It is, of course, also true that below a certain level of technique there is no art. But this, Hubbard insists, is precisely the difference between a professional artist and an amateur, a distinction he will return to in later years: “A professional in the arts is one who obtains communication with the art form at the minimum sacrifice of technical quality (…). No communication is no art. To not do the communication for lack of technical perfection is the primary error. It is also an error not to push up the technical aspects of the result as high as possible.”
“Art for art’s sake,” Hubbard argues, always failed because it was “attempted perfection without communicating.” We become artists when we learn how to communicate. Except in very rare cases, this does not come naturally, nor is achieved overnight. Normally, one becomes an artist gradually, reflecting on past failures to communicate. These are, in fact, engrams, and artists should be “rehabilitated” through Dianetics just as anybody else, yet considering that they have specific engrams of their own. In fact, “due to the nature of the Reactive Mind, full rehabilitation [of the artists] is achieved only through releasing and clearing.”
It is not enough to communicate to ourselves. Artists should learn how to communicate to a wider audience: “A concept of the beholder and some understanding of his or her acceptance level is necessary to the formulation of a successful art form or presentation.” To determine how this result can be achieved, Hubbard returns to the premise that communication is based on familiarity. The beholder receives and understands the message if it is not too far away from what he or she regards as familiar. “All Art depends for its success upon the former experience and associations of the beholder.”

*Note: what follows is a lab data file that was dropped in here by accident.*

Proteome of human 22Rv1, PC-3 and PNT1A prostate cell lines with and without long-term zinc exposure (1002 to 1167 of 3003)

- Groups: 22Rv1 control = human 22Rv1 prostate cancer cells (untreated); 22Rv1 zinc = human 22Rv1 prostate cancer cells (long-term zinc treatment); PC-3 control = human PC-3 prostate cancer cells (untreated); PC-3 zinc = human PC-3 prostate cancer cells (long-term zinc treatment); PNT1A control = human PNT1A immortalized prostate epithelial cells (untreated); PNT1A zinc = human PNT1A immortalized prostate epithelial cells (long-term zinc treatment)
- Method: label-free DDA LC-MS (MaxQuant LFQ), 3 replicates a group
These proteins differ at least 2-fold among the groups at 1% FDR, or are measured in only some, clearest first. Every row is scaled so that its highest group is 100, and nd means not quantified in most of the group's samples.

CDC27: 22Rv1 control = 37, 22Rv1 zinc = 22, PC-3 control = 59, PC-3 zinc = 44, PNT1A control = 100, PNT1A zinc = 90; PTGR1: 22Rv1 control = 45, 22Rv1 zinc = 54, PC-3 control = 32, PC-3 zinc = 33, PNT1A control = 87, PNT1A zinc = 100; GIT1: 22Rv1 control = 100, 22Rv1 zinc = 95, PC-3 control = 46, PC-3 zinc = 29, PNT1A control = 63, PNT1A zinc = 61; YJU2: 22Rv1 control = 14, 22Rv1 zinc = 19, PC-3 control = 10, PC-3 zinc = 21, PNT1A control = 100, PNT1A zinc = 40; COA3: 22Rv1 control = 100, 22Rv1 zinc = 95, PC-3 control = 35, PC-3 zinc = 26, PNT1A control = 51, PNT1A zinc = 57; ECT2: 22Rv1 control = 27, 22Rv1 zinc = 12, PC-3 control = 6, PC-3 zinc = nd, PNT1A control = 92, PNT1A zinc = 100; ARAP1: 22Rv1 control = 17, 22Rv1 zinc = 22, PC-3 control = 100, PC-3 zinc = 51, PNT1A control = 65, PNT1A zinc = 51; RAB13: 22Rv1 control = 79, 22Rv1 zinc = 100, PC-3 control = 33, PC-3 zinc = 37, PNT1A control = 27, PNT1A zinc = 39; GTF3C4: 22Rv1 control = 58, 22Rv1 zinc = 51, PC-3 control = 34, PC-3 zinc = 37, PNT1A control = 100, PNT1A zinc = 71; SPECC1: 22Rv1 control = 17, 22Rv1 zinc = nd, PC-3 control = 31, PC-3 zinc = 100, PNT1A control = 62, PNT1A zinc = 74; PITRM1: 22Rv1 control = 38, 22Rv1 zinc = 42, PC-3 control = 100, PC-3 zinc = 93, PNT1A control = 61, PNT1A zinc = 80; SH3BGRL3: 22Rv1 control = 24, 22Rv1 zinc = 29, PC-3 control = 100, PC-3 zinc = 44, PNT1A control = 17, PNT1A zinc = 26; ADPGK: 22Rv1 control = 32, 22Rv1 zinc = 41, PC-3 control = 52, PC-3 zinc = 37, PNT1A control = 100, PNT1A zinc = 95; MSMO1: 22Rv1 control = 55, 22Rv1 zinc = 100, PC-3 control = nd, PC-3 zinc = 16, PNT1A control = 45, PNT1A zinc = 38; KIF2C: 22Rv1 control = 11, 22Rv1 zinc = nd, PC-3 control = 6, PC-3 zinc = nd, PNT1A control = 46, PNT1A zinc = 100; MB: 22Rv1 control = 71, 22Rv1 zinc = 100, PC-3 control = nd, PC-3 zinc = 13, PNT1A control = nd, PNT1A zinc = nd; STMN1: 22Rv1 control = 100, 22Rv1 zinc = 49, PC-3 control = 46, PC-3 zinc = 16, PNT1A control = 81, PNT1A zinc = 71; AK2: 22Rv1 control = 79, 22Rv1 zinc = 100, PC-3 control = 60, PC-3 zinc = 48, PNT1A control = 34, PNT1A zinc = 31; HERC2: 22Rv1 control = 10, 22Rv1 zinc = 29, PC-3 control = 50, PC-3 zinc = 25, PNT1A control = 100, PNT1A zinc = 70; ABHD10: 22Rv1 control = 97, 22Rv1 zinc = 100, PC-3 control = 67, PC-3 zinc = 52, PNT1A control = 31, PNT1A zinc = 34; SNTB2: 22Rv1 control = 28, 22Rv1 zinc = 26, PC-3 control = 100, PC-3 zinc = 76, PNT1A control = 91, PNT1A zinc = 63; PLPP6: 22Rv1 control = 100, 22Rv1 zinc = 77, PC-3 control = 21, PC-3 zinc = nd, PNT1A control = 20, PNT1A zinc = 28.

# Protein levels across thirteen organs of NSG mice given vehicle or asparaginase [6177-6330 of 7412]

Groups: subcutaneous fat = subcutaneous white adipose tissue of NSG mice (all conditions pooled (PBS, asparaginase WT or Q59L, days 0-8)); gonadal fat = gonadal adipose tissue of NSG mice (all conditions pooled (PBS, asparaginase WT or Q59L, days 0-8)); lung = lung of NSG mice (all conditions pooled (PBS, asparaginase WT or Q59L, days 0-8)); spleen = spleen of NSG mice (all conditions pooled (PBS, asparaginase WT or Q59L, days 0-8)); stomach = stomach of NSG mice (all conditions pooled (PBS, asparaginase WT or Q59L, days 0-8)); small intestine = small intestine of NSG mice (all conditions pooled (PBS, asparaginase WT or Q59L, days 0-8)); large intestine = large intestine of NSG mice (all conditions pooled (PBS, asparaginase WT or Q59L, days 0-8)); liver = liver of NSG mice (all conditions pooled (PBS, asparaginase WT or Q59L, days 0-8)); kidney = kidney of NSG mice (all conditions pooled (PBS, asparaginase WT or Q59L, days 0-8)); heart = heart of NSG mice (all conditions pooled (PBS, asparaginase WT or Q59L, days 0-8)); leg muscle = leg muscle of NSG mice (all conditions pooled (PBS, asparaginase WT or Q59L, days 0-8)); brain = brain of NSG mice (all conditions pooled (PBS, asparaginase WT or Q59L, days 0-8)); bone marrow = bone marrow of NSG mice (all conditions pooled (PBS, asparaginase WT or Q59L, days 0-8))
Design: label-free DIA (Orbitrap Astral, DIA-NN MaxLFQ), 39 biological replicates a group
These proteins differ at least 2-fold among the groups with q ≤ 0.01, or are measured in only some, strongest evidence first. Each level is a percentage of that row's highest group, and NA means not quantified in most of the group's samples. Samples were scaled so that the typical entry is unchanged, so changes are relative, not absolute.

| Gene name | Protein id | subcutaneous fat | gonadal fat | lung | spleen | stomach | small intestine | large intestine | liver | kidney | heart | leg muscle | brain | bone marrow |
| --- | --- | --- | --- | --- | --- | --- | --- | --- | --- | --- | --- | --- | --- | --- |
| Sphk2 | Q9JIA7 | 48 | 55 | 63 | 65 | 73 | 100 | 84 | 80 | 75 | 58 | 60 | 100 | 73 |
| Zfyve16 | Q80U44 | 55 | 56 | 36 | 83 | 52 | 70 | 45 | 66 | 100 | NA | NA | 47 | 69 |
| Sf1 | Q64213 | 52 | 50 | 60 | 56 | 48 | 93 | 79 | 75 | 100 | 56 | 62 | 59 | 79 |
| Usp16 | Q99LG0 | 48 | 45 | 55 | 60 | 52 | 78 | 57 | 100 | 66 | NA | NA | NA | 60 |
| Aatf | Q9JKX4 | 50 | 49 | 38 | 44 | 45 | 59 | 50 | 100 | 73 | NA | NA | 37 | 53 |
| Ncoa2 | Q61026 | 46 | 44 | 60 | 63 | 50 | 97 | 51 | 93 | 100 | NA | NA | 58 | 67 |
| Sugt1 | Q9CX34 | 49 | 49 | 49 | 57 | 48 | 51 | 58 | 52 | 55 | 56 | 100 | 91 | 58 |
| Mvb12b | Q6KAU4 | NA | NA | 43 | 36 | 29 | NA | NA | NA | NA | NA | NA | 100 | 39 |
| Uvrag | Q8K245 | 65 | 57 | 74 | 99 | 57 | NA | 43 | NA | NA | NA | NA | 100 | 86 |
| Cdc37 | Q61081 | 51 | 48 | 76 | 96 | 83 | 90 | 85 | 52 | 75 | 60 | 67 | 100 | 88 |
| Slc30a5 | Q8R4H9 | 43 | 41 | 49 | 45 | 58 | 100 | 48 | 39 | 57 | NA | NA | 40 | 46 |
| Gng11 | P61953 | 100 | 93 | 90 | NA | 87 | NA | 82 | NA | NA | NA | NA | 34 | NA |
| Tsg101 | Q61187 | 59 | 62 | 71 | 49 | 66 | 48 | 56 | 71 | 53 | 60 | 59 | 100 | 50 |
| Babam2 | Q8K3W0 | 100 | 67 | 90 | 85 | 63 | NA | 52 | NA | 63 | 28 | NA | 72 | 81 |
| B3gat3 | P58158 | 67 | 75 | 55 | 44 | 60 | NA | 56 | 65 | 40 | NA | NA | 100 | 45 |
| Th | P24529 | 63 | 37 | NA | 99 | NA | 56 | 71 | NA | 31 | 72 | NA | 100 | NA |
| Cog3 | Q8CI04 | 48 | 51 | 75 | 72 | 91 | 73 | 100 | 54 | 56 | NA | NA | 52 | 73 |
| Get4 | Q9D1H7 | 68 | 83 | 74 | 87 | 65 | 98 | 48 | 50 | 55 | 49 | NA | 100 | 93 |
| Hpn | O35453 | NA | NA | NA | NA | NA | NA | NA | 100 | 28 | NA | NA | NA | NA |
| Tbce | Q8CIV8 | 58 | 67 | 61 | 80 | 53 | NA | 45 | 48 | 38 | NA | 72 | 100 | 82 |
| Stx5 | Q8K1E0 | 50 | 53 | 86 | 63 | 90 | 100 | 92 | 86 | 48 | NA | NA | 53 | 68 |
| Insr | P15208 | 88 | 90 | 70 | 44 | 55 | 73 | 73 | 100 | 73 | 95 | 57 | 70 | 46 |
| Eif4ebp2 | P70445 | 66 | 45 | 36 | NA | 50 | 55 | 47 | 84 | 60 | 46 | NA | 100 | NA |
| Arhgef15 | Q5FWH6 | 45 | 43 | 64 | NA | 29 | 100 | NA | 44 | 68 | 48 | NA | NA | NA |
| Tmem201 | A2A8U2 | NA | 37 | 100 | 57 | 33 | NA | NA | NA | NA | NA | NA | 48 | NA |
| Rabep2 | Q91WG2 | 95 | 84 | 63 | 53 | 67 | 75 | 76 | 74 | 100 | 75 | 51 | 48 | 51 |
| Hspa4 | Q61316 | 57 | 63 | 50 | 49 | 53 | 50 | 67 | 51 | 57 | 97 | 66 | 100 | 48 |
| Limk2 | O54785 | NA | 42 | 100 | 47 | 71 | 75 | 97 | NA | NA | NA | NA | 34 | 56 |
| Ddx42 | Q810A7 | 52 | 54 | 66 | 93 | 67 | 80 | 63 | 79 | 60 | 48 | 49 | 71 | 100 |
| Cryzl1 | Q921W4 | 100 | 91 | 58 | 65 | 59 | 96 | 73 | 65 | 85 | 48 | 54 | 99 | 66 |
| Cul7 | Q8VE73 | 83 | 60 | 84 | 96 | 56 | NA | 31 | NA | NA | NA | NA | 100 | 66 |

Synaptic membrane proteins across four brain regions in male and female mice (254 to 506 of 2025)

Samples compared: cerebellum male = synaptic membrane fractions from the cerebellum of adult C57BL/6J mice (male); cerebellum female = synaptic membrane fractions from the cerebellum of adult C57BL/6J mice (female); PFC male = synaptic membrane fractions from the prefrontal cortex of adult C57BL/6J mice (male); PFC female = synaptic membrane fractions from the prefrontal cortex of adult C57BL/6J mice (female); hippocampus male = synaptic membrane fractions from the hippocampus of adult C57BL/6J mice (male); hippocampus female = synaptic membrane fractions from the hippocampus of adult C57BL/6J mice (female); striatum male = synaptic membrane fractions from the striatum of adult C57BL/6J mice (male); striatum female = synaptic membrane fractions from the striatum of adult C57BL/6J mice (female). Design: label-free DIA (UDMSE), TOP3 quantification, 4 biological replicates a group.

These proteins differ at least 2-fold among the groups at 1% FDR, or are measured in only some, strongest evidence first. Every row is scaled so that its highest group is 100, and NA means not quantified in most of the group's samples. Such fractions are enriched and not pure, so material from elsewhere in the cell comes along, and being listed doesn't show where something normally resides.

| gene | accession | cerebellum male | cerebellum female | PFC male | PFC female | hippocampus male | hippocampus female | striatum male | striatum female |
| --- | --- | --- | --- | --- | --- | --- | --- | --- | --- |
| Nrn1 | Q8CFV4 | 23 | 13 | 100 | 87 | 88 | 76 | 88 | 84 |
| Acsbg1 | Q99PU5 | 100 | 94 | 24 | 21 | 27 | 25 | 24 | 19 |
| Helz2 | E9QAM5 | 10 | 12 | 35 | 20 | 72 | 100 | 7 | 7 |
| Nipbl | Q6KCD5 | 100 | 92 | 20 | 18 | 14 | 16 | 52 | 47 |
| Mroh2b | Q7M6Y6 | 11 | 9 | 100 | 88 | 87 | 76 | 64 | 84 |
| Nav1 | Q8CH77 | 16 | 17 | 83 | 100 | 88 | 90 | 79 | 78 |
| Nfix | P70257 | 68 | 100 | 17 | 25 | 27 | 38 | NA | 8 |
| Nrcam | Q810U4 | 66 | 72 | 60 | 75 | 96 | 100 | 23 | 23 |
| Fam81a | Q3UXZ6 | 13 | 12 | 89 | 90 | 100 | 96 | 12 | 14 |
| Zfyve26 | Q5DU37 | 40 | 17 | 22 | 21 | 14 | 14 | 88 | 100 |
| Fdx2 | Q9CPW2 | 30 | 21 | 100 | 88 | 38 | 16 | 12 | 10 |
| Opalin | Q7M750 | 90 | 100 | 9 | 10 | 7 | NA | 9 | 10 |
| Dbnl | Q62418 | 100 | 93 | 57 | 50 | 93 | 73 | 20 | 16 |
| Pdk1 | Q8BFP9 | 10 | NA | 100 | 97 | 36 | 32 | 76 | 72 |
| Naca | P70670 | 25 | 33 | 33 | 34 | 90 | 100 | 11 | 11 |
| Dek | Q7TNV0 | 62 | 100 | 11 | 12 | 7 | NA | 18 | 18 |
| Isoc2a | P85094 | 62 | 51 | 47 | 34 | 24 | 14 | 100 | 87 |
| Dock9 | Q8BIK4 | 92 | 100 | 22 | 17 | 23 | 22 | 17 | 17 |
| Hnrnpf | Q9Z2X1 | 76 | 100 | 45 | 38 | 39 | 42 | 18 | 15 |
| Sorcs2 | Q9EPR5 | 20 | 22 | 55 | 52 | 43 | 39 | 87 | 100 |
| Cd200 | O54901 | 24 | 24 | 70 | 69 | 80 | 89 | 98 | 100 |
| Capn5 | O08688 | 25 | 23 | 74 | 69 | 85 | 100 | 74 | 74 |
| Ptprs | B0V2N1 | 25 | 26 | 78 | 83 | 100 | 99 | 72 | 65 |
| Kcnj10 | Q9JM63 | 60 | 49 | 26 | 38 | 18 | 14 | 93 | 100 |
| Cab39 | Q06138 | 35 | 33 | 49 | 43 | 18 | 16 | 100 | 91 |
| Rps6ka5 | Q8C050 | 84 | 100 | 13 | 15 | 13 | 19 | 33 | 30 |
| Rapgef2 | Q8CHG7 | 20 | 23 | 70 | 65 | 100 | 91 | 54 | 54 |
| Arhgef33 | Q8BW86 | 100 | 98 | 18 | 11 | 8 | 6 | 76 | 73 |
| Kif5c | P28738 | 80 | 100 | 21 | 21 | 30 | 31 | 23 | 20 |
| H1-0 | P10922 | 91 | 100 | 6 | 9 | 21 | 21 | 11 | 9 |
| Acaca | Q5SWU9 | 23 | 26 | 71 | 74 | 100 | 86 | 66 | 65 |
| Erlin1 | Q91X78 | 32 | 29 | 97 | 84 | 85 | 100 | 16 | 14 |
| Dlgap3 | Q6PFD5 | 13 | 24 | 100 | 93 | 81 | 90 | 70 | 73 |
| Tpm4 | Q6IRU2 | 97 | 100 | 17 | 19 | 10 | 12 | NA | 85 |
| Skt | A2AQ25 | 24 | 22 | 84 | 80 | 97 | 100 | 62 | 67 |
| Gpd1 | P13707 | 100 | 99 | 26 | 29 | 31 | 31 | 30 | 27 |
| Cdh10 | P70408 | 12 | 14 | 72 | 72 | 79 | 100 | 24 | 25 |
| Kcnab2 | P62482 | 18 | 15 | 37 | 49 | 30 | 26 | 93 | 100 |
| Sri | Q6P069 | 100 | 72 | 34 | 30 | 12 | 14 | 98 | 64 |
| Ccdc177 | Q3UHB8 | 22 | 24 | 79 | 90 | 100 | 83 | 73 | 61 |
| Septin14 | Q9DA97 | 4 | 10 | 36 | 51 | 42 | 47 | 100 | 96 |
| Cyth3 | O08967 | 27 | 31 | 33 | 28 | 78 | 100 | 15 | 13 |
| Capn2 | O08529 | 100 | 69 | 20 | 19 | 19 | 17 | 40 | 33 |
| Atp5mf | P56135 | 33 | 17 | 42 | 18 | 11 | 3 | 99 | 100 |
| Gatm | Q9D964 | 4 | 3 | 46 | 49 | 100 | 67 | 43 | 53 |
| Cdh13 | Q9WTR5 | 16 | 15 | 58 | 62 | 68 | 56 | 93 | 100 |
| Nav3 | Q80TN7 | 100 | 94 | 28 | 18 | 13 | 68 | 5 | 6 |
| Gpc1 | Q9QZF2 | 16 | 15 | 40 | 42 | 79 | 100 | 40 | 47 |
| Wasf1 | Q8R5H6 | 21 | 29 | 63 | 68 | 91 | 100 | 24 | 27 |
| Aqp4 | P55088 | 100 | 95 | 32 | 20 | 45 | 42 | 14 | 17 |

Since beholders vary, there are no general rules. However, an artist should not easily conclude that communication fails because the audience is primitive, or its taste is not educated enough, or the message is too advanced and revolutionary. More often, the poor relationship with an audience is not caused by the audience itself, but by the artist’s own engrams, based on previous failures. These engrams should be taken care of. “Scientology then is a must for any artist if he would succeed without heartbreak.”
There are artists exhibiting “a lack of desire to communicate.” This is how, Hubbard explains, old schools or forms of art decline and disappear. Some believe that they decline because, within a school or style, the artists of a later generation simply imitate those of the former and lack their masters’ technical skills and genius. But the real problem is about communication, not “technology.” Old forms decline because they become obsessed with technique and forget that the aim of art is communication. “All old forms become beset by technical musts and must nots and so cease to communicate.”
There is also a “primary suppression,” when a work of art is physically damaged or destroyed. On the other hand, “failing continuously to permit a non- destructive communication on the grounds of its lack of art is also suppressive.” In-between these different forms of suppression, according to Hubbard, lies art. Genuine art is the capacity to create works with the best technique and the maximum degree of perfection that are possible without harming communication.